Skip to main content

Sign up for our newsletter.

Quality journalism. Progressive values. Direct to your inbox.

Labor Secretary Alexander Acosta listens to President Donald Trump deliver brief remarks during the award ceremony for National Teacher of the Year Mandy Manning in the East Room at the White House May 2, 2018 in Washington, D.C. (Photo: Chip Somodevilla/Getty Images)

White House Reviewing Plan by 'Deregulatory Zealots' to Relax Child Labor Laws

Workers' rights advocates have argued the Labor Department's plan to roll back teenage workplace protections would be a "tragic mistake and would lead to the death of teenage workers"

As part of its broad and relentless effort to roll back longstanding workplace safety regulations that have drastically reduced on-the-job injuries and deaths over the past several decades, President Donald Trump's Department of Labor (DOL) has officially sent the White House a proposal to allow teenagers to "spend full days operating chainsaws and meat slicers and working in other dangerous occupations."

"Expanding exemptions for hazardous jobs—especially without adequate oversight—will undoubtedly reverse the progress we have made over the last two decades to ensure our young people live safe and healthy lives."
—Rep. Keith Ellison

With the department's plan now before the White House's regulatory review office, the proposal to loosen child labor restrictions—which has been denounced by workers' rights advocates, lawmakers, and former DOL officials—is "one procedural hurdle from public release," reports Ben Penn of Bloomberg Law.

"The Office of Information and Regulatory Affairs will now review the proposal and send it back to the DOL for final edits before it can be published for public comment," Penn adds. "This regulation would call for relaxing current rules—known as Hazardous Occupations Orders or HOs—that prohibit 16- and 17-year-old apprentices and student learners from receiving extended, supervised training in certain dangerous jobs. That includes roofing work, as well as operating chainsaws, and various other power-driven machines that federal law recognizes as too dangerous for those younger than 18."

When the Labor Department's proposal was first reported in May, Reid Maki, coordinator of the Child Labor Coalition, said that rolling back restrictions barring teenagers from working in certain jobs would be a "tragic mistake and would lead to the death of teenage workers."

With these potentially disastrous consequences in mind, Rep. Keith Ellison (D-Minn.) has been leading the congressional opposition to the DOL plan, arguing in a recent letter (pdf) to Trump Labor Secretary Alexander Acosta that the proposed regulatory rollback "could jeopardize the safety of America's youth."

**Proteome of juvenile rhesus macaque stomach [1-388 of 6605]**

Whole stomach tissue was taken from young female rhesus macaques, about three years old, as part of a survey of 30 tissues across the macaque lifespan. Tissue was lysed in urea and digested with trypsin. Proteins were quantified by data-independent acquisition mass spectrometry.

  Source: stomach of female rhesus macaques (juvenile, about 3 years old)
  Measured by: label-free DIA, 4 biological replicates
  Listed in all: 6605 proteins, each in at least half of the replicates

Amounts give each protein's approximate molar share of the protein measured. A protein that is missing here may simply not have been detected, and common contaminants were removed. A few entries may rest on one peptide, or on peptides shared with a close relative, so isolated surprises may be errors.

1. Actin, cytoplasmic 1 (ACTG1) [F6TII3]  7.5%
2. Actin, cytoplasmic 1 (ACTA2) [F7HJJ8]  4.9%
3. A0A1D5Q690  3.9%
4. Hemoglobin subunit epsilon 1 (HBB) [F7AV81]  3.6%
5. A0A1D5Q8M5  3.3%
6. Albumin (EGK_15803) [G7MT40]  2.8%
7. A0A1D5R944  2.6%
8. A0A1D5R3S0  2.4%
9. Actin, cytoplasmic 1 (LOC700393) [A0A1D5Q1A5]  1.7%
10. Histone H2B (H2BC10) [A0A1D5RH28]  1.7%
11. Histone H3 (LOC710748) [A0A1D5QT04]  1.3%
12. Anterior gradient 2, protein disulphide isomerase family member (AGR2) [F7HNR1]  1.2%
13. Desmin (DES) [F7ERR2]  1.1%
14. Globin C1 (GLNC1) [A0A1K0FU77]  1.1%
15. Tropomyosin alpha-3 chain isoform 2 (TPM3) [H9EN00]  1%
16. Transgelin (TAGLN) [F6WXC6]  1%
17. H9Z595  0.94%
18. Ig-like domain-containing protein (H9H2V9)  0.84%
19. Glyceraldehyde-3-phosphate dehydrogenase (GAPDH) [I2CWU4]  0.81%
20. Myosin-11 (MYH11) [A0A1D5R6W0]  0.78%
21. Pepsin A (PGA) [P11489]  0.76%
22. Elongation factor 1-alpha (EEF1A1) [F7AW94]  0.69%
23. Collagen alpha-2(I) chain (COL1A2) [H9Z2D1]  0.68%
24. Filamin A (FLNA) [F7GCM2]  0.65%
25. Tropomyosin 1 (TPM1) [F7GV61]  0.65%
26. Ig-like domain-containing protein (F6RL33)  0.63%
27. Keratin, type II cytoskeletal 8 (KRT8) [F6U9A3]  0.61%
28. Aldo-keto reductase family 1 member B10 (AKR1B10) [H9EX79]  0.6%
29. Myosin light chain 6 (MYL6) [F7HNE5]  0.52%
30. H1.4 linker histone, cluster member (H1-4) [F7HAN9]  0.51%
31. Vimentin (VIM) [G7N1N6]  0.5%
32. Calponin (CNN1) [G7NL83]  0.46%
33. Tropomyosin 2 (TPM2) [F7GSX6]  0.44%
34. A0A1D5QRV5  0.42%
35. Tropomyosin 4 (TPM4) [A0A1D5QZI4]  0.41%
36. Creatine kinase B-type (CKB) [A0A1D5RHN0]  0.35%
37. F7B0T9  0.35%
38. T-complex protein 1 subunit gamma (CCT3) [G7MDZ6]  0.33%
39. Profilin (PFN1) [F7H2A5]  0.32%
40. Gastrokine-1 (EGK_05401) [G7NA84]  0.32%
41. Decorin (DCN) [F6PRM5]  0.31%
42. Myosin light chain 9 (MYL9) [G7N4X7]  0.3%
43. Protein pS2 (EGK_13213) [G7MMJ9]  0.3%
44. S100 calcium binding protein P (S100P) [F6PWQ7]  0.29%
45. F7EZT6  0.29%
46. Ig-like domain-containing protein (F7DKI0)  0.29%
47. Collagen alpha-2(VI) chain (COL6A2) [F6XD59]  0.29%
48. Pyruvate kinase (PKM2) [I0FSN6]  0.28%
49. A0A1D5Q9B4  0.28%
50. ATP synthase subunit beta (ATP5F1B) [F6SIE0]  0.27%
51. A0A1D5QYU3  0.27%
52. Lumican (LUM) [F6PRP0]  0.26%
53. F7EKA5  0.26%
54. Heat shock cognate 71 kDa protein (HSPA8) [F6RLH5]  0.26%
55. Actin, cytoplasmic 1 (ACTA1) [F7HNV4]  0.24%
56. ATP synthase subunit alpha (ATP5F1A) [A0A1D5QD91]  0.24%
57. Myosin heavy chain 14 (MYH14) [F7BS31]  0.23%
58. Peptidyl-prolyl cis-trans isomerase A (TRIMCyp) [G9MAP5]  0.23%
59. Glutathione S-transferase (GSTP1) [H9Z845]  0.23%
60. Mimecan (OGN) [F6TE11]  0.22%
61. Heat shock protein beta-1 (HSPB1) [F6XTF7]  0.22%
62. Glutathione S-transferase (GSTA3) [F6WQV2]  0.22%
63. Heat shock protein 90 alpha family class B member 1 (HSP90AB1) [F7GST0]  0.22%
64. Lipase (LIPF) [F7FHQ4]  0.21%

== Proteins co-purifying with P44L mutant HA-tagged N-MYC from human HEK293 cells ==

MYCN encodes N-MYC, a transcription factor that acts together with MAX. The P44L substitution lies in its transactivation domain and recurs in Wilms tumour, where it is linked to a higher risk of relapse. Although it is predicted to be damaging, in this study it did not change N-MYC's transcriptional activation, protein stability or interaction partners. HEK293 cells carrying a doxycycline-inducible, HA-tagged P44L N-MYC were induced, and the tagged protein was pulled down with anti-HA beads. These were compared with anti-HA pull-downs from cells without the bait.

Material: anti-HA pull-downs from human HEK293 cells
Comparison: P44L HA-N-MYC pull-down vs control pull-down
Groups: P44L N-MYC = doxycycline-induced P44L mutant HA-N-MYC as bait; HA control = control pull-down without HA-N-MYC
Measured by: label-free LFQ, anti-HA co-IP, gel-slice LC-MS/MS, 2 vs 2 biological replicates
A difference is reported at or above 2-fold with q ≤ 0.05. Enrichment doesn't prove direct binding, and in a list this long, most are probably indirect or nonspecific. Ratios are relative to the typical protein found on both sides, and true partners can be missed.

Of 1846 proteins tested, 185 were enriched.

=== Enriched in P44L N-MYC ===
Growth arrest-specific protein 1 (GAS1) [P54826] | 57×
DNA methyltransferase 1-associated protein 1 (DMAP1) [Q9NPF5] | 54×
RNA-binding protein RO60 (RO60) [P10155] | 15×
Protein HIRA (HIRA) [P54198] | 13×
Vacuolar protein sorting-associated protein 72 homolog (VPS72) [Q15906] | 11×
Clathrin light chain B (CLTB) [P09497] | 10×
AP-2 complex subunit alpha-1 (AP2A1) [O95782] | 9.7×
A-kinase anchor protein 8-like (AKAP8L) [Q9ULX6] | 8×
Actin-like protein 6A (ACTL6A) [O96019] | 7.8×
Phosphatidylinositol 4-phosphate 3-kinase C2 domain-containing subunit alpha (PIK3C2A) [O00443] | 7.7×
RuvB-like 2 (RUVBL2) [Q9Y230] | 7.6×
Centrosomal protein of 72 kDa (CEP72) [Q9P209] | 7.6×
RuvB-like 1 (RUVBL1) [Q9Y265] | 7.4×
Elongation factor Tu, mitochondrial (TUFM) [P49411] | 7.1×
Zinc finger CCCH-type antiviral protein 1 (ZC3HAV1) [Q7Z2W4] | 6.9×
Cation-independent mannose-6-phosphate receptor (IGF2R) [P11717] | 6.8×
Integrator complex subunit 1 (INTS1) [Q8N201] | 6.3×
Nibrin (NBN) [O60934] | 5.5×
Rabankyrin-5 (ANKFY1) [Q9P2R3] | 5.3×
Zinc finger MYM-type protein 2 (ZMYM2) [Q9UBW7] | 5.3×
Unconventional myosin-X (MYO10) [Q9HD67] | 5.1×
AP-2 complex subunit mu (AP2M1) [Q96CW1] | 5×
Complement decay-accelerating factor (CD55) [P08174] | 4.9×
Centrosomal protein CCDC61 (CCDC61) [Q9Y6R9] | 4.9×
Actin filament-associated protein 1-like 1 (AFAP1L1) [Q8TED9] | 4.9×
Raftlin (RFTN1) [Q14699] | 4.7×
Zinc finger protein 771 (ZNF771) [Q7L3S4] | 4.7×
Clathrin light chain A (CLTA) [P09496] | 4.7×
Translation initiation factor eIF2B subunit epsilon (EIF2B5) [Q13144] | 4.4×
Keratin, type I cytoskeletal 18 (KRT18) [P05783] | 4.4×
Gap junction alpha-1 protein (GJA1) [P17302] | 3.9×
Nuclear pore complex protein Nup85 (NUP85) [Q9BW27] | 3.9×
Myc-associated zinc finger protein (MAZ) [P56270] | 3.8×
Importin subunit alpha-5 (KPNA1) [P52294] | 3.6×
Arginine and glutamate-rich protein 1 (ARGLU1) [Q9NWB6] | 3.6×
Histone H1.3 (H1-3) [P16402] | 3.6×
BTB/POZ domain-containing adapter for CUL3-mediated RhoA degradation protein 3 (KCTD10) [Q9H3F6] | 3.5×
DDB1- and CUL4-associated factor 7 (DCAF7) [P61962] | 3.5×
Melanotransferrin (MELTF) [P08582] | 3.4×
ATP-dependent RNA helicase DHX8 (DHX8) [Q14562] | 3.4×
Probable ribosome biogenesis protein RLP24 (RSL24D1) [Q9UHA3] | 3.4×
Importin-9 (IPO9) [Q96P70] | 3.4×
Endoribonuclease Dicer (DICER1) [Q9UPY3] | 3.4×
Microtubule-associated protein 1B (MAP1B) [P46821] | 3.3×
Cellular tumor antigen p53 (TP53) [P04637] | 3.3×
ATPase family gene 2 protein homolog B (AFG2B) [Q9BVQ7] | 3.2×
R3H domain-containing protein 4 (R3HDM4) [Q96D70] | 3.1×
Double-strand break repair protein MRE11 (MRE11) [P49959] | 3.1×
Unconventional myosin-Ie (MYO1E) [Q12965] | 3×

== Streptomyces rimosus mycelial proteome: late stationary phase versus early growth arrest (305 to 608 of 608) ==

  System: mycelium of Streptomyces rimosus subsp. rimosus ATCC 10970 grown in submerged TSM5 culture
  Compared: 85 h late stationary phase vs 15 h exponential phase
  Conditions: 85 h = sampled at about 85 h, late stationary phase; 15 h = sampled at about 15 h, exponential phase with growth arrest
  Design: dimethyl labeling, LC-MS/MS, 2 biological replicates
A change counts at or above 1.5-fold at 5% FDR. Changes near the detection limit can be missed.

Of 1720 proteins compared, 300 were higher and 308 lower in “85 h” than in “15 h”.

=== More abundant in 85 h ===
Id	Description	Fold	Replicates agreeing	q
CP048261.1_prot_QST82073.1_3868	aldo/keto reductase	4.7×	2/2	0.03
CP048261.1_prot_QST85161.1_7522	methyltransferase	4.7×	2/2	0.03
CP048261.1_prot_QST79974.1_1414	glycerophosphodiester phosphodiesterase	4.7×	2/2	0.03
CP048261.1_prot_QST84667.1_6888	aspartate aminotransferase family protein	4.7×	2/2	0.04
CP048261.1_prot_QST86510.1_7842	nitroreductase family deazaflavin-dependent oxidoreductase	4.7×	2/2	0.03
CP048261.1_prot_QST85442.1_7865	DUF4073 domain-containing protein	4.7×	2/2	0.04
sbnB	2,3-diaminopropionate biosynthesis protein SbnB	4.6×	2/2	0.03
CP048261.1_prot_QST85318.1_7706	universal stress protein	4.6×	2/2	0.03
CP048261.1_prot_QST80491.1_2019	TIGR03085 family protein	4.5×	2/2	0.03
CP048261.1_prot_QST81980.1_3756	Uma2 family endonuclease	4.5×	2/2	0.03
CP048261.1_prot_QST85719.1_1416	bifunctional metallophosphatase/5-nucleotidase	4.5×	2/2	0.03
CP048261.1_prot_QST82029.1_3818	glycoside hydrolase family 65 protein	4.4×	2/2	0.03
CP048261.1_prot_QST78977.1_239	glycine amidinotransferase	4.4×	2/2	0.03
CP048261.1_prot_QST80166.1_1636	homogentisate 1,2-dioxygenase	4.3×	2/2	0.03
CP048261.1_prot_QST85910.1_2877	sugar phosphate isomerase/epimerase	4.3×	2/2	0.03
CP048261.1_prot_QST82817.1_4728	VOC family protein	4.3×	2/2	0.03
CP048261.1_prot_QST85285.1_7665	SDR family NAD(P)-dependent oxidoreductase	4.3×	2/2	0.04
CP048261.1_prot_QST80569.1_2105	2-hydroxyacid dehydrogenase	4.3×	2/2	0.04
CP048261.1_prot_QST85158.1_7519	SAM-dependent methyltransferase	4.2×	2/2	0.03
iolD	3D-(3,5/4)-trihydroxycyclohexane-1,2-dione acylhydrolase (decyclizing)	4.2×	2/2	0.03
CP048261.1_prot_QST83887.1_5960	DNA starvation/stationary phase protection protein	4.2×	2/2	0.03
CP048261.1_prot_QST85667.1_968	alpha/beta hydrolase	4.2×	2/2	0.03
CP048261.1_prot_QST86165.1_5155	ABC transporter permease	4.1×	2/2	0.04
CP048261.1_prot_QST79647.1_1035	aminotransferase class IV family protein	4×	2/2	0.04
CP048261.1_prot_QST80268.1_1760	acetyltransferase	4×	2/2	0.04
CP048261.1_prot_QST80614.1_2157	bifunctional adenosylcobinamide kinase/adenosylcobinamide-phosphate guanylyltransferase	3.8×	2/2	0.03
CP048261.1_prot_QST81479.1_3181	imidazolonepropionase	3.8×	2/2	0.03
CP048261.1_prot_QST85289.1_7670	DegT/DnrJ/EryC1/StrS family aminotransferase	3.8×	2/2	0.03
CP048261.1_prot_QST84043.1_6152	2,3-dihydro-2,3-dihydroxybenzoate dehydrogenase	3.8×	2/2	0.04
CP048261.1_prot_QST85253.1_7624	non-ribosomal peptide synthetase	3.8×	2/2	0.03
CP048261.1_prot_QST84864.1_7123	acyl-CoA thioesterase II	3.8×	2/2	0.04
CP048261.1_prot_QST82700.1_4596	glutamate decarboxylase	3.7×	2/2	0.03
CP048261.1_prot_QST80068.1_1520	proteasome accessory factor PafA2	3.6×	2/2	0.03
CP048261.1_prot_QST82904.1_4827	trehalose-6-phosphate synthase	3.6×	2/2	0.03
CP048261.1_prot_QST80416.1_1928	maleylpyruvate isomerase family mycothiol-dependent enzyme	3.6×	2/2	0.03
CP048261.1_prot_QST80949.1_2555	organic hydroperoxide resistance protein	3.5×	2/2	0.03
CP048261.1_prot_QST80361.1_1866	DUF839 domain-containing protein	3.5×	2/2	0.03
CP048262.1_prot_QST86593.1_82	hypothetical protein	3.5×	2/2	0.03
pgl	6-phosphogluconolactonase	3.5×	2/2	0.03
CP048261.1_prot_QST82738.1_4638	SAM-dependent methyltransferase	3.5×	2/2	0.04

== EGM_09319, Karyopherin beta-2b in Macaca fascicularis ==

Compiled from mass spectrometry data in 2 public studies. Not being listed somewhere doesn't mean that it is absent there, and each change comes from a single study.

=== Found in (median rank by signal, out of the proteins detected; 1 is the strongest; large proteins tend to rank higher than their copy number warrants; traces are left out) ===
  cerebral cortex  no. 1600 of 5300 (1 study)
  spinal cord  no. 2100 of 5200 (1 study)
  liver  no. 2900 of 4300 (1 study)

Noting that the U.S. still has a long way to go when it comes to workplace safety, Ellison argued that real progress has been made over the past several decades in reducing workplace injuries and deaths. The Labor Department's plan, Ellison concluded, would negate these life-saving improvements.

"Due to physical and psychosocial factors, young workers have a higher incidence of work-related injuries. Minors do not have fully developed decision-making skills, which can lead to risk-taking on the job," Ellison wrote. "Expanding exemptions for hazardous jobs—especially without adequate oversight—will undoubtedly reverse the progress we have made over the last two decades to ensure our young people live safe and healthy lives."


Our work is licensed under Creative Commons (CC BY-NC-ND 3.0). Feel free to republish and share widely.
We need your help.

Support progressive journalism.

Common Dreams is not your average news site. We don't survive on clicks or advertising dollars. We rely entirely on your support. And without it, our independent progressive journalism simply wouldn’t exist. Every gift of every amount matters.

Join the fight and support our common dreams today.

'The Filibuster Must Go': Senate GOP Blocks Debate on Voting Rights Bill

"Democrats in the Senate can have a functional democracy or the filibuster, but not both."

Jessica Corbett, staff writer ·


Key Senate Democrat Applauded for Manifesto on Reducing Drug Costs

"Sen. Wyden's drug pricing principles are a road map for taking on the greed of pharmaceutical corporations and lowering drug prices for all Americans."

Jessica Corbett, staff writer ·



Coalition of 200+ Groups Call for Permanent End to 'Neocolonialist' Global Gag Rule

"The global community deserves true partnership from the U.S., but the threat that this destructive policy could reemerge undermines relationships and harms people around the globe."

Julia Conley, staff writer ·


Social Cost of Emissions: 'One of the Most Important Numbers That No One Has Ever Heard Of'

An analysis for Friends of the Earth finds the social cost of CO2 calculates to at least 15 times the Biden administration's current figure, which is set to be finalized by early next year.

Jessica Corbett, staff writer ·